Remembering Flight 942

  • Published
  • By Dee Gullickson
  • 509th Bomb Wing History Office

Each year at the end of May, Americans stop to pay tribute to the men and women who have died while serving in the military. This is the story of thirty men who made the ultimate sacrifice.


In March 1953, the 509th Bombardment Wing was at its home station of Walker Air Force Base in New Mexico, planning for a deployment. Just four months before the Korean War Armistice was signed, the wing was poised for a Strategic Air Command rotation to Anderson Air Force Base, Guam, as part of the Far East Air Force. Gone were the Silverplate B-29s that the 509th flew to help end World War II, replaced by B-50 bombers and KB-29 aerial refueling tankers. The gradual change over to the B-50, which was basically a modified B-29, began in 1949 but crew conversion was not completed until March 1952. For most of the Korean War the wing had remained in New Mexico travelling on short training assignments or deploying to England.

For the Guam deployment, the 830th Bombardment Squadron was tagged to provide aircrew and planes, supported by the other squadrons within the wing and individuals from the 812th Air Base Group. They would replace the 97th Bombardment Wing which had deployed from its home at Biggs AFB in Texas. While maintenance crews readied aircraft for the trip, the rest of the wing coordinated passenger lists, built cargo pallets, and rearranged workloads for the individuals staying behind.

The Advanced Echelon left Walker on March 8, led by the wing’s Deputy Commander, Colonel Harold E. Humfeld. He was a member of the 509th Bomb Wing for a total of seven days when he climbed aboard the first KB-29 to depart, having just been reassigned from the 97th Bombardment Wing- the very unit the wing was trading places with at Guam. A small group of men joined Humfeld on the flight to help prepare for the arrival of the rest of the team. Once in place, a continuous movement of men, equipment, and aircraft began on March 12th with C-97s and DC-4s supplementing the 509th Bomb Wing’s operational aircraft.

The movement progressed without incident until March 20, which brought another planned departure of aircraft. The plan called for one C-97 and two DC-4s to leave at different times over the course of the day.  One flight in particular carried 30 members of the Walker AFB community, a mix of men from the 509th and 812th Air Police Squadron. Transocean Air Lines Flight 942 was one of numerous DC-4s charted by the Air Force and was crewed by a team of five civilians.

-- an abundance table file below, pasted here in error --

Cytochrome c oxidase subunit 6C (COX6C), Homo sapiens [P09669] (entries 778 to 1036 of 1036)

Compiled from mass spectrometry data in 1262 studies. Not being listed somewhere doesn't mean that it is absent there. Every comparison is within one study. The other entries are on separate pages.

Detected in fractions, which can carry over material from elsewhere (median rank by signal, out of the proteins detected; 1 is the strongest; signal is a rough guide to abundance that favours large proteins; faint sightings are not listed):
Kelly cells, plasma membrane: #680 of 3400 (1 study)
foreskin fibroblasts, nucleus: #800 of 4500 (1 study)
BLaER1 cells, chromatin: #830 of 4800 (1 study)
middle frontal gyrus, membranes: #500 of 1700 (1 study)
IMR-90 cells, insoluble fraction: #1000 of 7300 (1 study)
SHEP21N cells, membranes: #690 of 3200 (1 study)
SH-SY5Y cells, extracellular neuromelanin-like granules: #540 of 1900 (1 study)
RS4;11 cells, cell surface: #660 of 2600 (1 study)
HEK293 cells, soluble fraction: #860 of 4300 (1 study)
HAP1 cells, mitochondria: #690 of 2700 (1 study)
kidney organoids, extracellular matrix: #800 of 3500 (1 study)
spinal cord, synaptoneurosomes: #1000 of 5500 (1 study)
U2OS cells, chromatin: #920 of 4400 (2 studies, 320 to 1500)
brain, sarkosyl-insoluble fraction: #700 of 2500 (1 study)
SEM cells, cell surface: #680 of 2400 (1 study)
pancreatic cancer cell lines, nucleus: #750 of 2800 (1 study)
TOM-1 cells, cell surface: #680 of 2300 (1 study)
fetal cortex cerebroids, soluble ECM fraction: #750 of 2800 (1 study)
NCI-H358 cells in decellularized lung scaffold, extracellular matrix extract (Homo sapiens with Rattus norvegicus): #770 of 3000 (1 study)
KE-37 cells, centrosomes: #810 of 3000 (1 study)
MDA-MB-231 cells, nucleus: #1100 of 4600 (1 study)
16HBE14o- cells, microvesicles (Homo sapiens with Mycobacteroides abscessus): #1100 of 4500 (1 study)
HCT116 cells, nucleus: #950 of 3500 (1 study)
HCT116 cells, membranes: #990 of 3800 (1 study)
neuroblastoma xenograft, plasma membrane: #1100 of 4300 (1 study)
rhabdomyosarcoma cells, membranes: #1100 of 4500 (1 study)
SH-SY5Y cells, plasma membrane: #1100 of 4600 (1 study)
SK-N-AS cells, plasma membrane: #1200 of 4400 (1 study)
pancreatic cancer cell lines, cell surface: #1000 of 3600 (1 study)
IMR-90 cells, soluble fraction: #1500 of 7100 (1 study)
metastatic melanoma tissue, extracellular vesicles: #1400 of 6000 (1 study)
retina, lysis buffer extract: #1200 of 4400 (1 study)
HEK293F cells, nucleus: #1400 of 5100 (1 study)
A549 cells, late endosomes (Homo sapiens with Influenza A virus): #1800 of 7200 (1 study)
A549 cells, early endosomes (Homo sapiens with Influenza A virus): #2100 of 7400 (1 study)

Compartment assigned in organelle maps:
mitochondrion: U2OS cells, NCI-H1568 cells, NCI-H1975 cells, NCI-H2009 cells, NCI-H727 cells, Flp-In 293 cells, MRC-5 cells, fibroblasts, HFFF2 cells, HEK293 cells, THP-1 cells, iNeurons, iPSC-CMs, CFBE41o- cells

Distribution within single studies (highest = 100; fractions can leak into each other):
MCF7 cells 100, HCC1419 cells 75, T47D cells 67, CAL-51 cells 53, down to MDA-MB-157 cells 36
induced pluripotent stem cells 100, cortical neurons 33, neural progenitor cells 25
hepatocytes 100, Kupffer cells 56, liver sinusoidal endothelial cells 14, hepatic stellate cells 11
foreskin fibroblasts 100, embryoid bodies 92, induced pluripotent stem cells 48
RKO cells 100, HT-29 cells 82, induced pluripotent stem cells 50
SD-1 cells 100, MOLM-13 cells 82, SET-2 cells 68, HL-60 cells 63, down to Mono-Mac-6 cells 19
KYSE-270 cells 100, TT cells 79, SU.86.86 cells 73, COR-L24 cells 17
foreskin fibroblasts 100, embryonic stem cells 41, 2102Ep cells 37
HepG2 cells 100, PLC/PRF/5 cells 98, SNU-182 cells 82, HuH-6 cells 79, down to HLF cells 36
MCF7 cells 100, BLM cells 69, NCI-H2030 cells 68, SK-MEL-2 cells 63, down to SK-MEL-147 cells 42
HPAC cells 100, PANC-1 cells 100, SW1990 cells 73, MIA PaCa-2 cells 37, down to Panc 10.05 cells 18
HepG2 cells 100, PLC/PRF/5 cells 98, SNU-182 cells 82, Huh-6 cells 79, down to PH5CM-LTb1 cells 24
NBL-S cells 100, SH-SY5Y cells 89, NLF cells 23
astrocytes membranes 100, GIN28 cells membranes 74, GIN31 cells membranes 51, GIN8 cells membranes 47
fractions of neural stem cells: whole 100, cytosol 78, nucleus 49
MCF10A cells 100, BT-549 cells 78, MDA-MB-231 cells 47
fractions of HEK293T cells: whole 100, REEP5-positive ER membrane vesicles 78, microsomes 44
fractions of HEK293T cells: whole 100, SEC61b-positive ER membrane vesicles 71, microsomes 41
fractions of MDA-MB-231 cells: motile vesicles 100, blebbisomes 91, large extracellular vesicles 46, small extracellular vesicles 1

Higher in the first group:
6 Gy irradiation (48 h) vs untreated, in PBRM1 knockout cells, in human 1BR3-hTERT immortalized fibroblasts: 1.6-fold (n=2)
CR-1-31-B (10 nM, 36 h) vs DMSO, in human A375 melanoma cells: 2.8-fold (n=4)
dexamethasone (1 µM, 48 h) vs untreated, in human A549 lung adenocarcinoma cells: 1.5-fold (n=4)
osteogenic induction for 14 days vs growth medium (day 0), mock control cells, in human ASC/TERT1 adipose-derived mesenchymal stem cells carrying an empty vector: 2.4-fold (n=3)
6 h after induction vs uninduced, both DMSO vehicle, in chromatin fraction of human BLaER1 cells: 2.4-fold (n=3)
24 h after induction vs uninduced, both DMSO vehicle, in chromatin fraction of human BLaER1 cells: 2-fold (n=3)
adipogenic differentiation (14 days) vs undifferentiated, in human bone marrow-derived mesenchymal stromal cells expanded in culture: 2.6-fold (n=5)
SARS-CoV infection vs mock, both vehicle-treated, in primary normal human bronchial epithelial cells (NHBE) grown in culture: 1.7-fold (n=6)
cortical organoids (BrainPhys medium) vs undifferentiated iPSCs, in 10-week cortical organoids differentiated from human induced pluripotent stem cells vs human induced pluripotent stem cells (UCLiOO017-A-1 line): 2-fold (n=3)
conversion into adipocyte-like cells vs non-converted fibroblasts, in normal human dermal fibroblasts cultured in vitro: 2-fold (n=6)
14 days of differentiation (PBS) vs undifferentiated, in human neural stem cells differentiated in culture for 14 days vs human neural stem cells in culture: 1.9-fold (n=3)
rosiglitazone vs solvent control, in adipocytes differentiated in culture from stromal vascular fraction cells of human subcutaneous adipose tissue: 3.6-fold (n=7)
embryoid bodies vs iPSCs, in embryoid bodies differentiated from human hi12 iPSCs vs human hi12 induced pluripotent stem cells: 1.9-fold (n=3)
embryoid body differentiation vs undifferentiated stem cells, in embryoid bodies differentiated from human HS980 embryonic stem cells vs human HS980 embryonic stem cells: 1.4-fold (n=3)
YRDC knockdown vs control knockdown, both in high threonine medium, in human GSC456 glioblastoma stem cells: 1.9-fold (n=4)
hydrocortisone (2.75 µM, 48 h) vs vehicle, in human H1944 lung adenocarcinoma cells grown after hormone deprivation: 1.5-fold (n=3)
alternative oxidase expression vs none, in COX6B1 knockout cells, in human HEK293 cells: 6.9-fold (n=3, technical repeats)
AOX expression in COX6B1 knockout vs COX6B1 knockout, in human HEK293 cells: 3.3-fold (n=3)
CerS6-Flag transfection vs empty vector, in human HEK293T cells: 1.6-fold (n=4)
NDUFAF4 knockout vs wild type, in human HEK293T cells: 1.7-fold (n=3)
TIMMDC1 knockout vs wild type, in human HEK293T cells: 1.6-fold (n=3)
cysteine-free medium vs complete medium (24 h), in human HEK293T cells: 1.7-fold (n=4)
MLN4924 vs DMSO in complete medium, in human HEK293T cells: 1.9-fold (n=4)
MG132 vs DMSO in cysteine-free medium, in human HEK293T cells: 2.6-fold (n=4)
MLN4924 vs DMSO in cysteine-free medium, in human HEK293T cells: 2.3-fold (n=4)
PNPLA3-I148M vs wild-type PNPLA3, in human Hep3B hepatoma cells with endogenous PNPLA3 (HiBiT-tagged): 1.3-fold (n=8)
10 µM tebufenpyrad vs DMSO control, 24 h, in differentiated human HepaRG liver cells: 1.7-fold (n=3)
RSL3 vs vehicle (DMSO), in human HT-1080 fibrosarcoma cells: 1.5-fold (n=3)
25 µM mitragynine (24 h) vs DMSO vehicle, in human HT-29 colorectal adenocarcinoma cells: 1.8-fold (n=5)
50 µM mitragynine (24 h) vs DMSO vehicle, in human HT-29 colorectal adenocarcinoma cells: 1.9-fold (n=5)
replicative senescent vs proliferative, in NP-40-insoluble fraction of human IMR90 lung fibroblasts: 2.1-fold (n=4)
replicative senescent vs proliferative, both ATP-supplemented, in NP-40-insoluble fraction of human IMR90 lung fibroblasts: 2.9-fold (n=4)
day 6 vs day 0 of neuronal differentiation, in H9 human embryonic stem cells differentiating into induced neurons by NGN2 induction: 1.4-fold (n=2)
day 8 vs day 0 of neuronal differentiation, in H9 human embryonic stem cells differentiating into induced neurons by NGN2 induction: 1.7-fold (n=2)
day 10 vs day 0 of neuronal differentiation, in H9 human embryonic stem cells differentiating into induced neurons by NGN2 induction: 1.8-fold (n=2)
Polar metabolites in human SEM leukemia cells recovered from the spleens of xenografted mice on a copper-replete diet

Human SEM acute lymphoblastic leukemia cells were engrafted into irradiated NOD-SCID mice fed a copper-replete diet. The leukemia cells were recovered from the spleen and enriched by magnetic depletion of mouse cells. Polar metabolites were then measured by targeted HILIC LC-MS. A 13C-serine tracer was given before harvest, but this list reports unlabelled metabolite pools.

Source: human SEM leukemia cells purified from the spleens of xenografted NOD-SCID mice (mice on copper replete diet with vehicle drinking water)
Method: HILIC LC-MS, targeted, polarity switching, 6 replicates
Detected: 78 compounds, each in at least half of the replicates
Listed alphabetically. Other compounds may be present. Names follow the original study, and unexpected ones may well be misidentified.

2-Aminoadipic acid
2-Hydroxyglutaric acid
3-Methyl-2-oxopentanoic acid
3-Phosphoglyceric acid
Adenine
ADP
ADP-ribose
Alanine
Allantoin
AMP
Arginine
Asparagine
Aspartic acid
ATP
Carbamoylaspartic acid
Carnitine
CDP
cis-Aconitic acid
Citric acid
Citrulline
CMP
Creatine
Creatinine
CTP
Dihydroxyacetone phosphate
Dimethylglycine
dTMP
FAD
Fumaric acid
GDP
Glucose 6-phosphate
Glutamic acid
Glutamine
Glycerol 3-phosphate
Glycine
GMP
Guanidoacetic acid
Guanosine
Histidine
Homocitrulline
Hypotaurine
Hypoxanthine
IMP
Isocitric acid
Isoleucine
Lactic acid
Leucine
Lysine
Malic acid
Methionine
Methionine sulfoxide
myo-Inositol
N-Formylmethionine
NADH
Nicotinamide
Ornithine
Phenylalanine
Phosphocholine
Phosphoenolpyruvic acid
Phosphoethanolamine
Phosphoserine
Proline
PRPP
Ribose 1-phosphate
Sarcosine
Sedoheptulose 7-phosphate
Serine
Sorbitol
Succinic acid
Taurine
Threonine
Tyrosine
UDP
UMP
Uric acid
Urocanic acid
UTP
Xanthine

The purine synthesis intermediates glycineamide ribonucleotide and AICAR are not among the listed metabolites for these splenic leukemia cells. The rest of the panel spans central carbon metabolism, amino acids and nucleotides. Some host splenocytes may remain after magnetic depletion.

The flight departed a little after noon and proceeded as normal on its way to its first stop at Oakland, California. The aircraft was projected to fly north towards Albuquerque, then veer west towards Palmdale, California, before heading north to Oakland. During the descent into Oakland however, the plane crashed into a barley field near what is now Union City at approximately 6:40 p.m., killing everyone on board. According to other pilots in the area that night, icing was present at higher elevations and one local resident stated that pieces of ice fell into his yard immediately following the crash but the official civilian Accident Investigation Report listed the cause as unknown.

Newspapers across the country shared details of the crash, speculating on the circumstances and listing the names of those killed while the families planned funerals. The wing for its part had to carry on with its mission and flights continued with new personnel selected to make up for the loss. Back in New Mexico, memorial services were held for the group. In the men’s hometowns, funerals were conducted to honor them as individuals.            

The men on Flight 942 were not killed in battle and their names are not included on Korean War casualty lists, but like countless other men and women, they died while serving their country and should be remembered for their sacrifice.

Below is a list of the Airmen assigned to the 509th Bomb Wing and 812th Air Base Group who were lost in Flight 942. 

509th Armament & Electronics Squadron:

Airman 2nd Class George Blair

Airman 2nd Class Paul G. Moore

Airman 1st Class Patrick A. Carini

Airman 1st Class Eugene G. Granger 

Airman 1st Class Troy Matlock

509th Field Maintenance Squadron: 

Staff Sgt. Anthony Bush

Airman 3rd Class Roman Candelaria

Airman 2nd Class Eldridge J. Larkins

Airman 2nd Class Bernie C. Mabbitt

Airman 1st Class James C. Coomer

830th Bombardment Squadron: 

Staff Sgt. Robert F. Malady

Airman 3rd Class Kenneth E. Oliver

Airman 2nd Class Daniel F. Clinton

Airman 1st Class William G. Cope

Airman 1st Class William M. Smart

812th Air Police Squadron: 

Staff Sgt. Kenneth B. Sharpiro 

Airman 3rd Class Joseph L. Dobbs

Airman 3rd Class Samuel J. Jordan

Airman 3rd Class Joseph W. Madigan

Airman 3rd Class Robert G. Rogers

Airman 2nd Class William C. Michael

Airman 2nd Class Jasper W. Hall

Airman 2nd Class Ammya B. Placker

Airman 2nd Class Norman E. Wilson

Airman 1st Class Harold Malloy

Airman 1st Class Wayne A. Johnson

Airman 1st Class Robert E. Hitchcock

Airman 1st Class James E. McClanahan

Airman 1st Class Bernard J. Rolle

Airman 1st Class Veldon L. Wichser